The secret to ajw61185’s success is not the result of some advanced rocketry, but instead can be attributed to some cleverly hidden components. If you look closely at the rocket, you will discover that it has a drone integrated into its base. Ajw61185 uses a stripped-down Blade Inductrix 200 quadcopter and cleverly disguises it as a series of rocket boosters using hobby rocket model pieces and custom parts. On top of the drone base is a 1-inch wide and 1-meter tall piece of insulation foam that is built to scale. The rocket also has legs that deploy in flight and a removable flame attachment that can be added or removed for effect. Ajw61185 tested his mini Falcon 9 in a friend’s swimming pool, landing it on a model barge.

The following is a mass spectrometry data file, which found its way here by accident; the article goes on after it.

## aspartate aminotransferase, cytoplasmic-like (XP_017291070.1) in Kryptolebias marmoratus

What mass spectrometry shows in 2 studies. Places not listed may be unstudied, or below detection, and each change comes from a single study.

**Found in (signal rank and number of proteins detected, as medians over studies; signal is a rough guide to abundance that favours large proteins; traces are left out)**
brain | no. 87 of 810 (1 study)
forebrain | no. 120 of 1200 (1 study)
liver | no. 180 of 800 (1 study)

SpaceX developed the Falcon 9 rocket to be reusable, allowing operators to launch the rocket, deploy its payload and then return the spacecraft back to earth safely for the next mission. SpaceX is using a floating barge as a landing platform, which complicates the landing process — so much so that the rocket has crashed more often than landed.
After several high-profile crashes, the private aerospace company nailed three landings in a row earlier this year. The most recent landing in June 2016, however, ended that streak when the rocket lost propulsion at the end and landed in a heap on the drone ship platform. Though it did not end in a fireball like some landings, the rocket suffered significant damage and was no longer viable.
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